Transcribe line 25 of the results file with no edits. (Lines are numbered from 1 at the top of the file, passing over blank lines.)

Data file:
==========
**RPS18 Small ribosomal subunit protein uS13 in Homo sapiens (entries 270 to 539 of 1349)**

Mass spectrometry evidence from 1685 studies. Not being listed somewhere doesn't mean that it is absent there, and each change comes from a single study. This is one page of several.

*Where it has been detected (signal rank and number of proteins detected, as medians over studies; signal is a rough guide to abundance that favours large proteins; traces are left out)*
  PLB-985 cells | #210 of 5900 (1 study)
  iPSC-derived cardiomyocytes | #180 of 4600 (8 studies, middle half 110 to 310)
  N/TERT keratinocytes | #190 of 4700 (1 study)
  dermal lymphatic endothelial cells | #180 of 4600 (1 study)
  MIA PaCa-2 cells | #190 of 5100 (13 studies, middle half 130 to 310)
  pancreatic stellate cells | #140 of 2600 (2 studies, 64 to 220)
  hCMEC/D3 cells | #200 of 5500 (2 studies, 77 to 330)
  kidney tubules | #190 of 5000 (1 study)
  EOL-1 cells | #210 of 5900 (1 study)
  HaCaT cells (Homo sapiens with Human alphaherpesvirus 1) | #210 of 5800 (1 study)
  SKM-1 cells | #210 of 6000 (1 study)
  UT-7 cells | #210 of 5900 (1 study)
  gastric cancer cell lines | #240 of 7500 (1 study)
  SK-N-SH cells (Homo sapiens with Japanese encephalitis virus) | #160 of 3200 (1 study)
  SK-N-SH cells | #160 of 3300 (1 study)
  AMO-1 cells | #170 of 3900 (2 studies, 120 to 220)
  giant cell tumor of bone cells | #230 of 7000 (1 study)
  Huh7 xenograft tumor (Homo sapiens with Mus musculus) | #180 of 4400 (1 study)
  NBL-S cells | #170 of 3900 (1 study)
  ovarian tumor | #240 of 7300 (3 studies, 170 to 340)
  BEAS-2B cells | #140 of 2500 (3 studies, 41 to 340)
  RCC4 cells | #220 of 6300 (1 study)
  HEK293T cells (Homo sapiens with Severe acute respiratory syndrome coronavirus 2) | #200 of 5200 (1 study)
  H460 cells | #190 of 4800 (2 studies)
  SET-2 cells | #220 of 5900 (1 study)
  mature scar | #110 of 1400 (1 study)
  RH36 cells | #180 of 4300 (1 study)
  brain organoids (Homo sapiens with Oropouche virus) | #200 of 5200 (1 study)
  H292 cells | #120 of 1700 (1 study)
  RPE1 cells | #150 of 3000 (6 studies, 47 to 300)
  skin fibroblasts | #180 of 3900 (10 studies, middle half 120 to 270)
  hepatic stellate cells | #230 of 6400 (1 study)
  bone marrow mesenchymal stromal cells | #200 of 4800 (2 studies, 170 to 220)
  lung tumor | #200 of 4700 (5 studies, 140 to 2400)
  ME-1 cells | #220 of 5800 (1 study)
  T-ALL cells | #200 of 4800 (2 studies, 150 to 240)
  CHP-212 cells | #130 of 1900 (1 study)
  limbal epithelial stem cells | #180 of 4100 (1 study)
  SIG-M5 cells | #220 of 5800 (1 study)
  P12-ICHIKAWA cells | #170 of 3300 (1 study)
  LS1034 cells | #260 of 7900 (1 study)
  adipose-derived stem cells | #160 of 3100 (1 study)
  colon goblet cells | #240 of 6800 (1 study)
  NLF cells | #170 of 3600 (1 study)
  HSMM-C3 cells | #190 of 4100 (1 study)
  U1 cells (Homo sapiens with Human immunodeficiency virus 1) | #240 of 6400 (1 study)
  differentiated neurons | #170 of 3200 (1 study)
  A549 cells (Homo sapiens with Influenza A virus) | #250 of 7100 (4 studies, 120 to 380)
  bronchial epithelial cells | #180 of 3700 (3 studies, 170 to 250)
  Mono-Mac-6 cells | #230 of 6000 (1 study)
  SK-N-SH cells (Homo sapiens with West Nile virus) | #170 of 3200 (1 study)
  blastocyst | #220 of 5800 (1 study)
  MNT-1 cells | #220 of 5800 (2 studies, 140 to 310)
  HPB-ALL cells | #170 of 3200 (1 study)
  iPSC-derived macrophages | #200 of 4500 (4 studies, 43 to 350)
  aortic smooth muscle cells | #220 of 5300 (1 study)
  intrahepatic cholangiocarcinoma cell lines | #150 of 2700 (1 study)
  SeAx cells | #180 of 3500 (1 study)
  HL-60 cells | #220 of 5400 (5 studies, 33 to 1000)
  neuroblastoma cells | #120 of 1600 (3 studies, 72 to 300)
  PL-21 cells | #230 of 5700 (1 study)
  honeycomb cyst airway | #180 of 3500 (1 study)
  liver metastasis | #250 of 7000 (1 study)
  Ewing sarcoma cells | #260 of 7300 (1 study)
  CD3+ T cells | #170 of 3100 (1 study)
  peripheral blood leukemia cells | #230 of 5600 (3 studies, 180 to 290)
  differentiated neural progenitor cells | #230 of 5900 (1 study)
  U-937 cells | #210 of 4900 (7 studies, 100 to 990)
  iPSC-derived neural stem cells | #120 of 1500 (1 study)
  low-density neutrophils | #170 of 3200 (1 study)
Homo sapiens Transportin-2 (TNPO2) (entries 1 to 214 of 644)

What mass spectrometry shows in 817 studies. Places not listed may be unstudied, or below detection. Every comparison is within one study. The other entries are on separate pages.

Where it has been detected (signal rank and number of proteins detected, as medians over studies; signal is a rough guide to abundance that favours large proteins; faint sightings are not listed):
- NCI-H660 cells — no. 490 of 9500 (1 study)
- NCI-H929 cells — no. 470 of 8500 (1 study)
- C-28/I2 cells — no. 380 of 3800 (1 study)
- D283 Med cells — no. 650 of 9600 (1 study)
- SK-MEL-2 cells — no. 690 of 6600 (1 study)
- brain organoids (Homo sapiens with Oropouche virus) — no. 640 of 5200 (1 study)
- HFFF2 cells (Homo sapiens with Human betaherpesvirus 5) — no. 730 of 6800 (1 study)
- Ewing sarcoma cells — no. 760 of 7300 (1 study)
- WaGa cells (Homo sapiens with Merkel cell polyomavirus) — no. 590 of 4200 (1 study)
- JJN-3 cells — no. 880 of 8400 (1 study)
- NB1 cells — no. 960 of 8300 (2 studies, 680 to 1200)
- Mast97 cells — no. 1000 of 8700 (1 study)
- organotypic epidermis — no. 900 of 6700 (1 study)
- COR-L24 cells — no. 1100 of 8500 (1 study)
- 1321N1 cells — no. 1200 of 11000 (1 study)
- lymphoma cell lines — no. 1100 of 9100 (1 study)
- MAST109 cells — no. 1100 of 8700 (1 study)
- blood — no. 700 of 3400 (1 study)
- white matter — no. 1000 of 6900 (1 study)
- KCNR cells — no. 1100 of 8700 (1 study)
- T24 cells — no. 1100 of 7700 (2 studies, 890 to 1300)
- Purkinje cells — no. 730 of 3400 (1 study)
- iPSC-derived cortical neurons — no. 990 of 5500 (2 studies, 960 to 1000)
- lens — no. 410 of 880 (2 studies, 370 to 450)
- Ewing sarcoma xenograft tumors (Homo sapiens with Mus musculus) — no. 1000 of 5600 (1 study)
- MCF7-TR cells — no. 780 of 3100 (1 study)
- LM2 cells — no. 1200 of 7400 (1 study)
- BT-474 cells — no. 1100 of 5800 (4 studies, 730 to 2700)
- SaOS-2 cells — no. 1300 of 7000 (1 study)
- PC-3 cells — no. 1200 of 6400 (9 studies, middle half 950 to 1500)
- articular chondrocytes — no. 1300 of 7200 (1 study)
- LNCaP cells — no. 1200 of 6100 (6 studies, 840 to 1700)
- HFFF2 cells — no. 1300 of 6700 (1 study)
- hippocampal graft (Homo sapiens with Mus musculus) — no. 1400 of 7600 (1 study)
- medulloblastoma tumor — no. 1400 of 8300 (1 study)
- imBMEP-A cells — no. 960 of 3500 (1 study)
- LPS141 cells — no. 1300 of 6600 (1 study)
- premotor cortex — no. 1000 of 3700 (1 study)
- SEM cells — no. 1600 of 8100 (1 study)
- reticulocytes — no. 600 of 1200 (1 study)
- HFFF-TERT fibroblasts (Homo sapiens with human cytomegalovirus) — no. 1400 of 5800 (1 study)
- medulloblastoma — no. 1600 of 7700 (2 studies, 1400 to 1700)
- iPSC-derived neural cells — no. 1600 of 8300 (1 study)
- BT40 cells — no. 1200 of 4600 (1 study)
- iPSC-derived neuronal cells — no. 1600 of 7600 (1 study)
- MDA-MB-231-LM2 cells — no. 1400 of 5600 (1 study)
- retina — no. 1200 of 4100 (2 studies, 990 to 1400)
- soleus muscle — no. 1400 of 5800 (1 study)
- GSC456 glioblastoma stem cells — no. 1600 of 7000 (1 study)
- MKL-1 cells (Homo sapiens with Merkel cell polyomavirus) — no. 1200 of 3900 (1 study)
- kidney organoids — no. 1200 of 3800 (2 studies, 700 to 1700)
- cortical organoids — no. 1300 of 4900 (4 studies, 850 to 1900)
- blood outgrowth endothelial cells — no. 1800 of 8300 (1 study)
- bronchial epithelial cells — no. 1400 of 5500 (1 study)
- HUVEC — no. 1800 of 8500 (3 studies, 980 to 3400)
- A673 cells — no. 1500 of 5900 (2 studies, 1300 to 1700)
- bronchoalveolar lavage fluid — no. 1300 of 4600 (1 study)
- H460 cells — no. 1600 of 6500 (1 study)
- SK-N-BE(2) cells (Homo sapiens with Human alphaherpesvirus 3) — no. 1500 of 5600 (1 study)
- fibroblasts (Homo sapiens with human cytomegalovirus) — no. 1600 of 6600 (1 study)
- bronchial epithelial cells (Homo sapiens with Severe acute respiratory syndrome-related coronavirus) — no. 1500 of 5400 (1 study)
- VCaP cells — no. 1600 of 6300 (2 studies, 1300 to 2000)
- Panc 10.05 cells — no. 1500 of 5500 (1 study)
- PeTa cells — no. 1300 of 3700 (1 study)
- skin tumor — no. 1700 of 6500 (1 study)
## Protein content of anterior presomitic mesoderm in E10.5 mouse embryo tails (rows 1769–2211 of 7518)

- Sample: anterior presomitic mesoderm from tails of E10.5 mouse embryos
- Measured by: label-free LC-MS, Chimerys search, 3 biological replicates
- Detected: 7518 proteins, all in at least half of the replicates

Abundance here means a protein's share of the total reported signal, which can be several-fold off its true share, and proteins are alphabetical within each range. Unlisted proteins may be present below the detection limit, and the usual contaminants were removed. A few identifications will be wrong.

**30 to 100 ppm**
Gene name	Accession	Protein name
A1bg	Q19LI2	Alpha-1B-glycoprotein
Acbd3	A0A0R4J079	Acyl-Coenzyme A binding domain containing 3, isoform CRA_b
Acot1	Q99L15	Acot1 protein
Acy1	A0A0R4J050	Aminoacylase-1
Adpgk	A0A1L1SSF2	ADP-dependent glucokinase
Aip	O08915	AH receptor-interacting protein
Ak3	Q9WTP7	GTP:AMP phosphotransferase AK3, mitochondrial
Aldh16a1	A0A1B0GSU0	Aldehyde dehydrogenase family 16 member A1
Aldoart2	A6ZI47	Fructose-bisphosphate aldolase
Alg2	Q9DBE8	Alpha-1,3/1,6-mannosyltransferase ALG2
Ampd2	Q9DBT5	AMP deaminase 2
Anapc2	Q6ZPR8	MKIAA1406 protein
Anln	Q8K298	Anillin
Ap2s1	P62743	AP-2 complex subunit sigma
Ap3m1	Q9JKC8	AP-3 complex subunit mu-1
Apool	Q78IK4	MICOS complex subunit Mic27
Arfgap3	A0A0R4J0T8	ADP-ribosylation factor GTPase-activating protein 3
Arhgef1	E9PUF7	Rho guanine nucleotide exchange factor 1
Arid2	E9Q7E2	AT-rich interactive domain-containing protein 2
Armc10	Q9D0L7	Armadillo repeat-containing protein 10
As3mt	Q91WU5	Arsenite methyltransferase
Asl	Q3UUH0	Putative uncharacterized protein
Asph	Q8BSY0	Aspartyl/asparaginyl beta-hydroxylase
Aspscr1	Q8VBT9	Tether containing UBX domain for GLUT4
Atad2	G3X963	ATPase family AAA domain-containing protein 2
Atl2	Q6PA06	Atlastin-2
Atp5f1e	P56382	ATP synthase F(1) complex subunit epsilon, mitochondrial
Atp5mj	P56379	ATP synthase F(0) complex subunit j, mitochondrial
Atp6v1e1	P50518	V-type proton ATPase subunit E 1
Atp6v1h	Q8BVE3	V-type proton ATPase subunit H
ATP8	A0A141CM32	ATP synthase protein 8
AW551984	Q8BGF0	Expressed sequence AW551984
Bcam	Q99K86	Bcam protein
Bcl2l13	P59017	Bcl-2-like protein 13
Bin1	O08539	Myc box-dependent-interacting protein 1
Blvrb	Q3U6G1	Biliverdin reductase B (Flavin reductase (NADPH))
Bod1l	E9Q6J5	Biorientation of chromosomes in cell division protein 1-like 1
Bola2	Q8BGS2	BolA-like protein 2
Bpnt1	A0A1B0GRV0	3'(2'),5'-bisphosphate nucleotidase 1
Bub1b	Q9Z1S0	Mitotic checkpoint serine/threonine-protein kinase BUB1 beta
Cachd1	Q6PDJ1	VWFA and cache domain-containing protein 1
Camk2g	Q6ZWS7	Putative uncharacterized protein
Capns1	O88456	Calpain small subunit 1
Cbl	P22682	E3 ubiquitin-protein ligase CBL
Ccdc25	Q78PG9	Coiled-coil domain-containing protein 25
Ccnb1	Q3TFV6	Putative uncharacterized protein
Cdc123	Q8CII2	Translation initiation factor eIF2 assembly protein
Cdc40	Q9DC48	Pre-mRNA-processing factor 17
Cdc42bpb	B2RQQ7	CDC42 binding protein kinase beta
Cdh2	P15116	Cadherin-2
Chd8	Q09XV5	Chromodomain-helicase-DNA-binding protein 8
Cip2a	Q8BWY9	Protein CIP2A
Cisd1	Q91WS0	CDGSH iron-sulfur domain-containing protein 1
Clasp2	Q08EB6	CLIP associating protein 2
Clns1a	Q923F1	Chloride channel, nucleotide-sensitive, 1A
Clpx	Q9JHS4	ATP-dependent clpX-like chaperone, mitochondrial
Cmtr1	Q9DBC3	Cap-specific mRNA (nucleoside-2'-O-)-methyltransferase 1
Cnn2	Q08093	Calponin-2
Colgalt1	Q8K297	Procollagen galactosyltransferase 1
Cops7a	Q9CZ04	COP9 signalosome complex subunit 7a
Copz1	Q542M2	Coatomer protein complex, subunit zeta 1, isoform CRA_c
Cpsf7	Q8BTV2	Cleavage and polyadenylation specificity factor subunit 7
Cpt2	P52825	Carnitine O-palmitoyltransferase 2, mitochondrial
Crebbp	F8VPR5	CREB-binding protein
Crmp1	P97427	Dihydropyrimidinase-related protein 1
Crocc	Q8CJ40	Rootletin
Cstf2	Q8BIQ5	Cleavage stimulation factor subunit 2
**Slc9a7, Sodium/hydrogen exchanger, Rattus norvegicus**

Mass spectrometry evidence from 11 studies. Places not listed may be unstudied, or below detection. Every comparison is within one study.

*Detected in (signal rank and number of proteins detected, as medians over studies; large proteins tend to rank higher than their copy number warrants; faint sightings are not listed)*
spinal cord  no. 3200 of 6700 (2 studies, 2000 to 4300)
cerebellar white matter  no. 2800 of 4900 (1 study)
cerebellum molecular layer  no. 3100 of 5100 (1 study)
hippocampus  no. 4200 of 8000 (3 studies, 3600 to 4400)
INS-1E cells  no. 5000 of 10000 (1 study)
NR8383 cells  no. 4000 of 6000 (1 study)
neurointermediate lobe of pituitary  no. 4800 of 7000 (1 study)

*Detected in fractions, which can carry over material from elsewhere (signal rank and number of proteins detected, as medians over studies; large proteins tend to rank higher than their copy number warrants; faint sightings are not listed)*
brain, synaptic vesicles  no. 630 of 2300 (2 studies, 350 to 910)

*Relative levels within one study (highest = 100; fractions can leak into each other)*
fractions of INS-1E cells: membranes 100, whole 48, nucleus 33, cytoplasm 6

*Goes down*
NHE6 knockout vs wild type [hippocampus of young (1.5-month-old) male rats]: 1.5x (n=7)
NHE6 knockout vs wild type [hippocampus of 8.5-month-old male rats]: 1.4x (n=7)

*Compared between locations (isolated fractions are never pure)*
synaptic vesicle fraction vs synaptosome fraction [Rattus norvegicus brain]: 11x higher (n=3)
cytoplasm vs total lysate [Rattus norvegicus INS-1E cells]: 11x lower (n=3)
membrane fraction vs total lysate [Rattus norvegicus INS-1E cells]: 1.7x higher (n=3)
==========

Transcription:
  RCC4 cells | #220 of 6300 (1 study)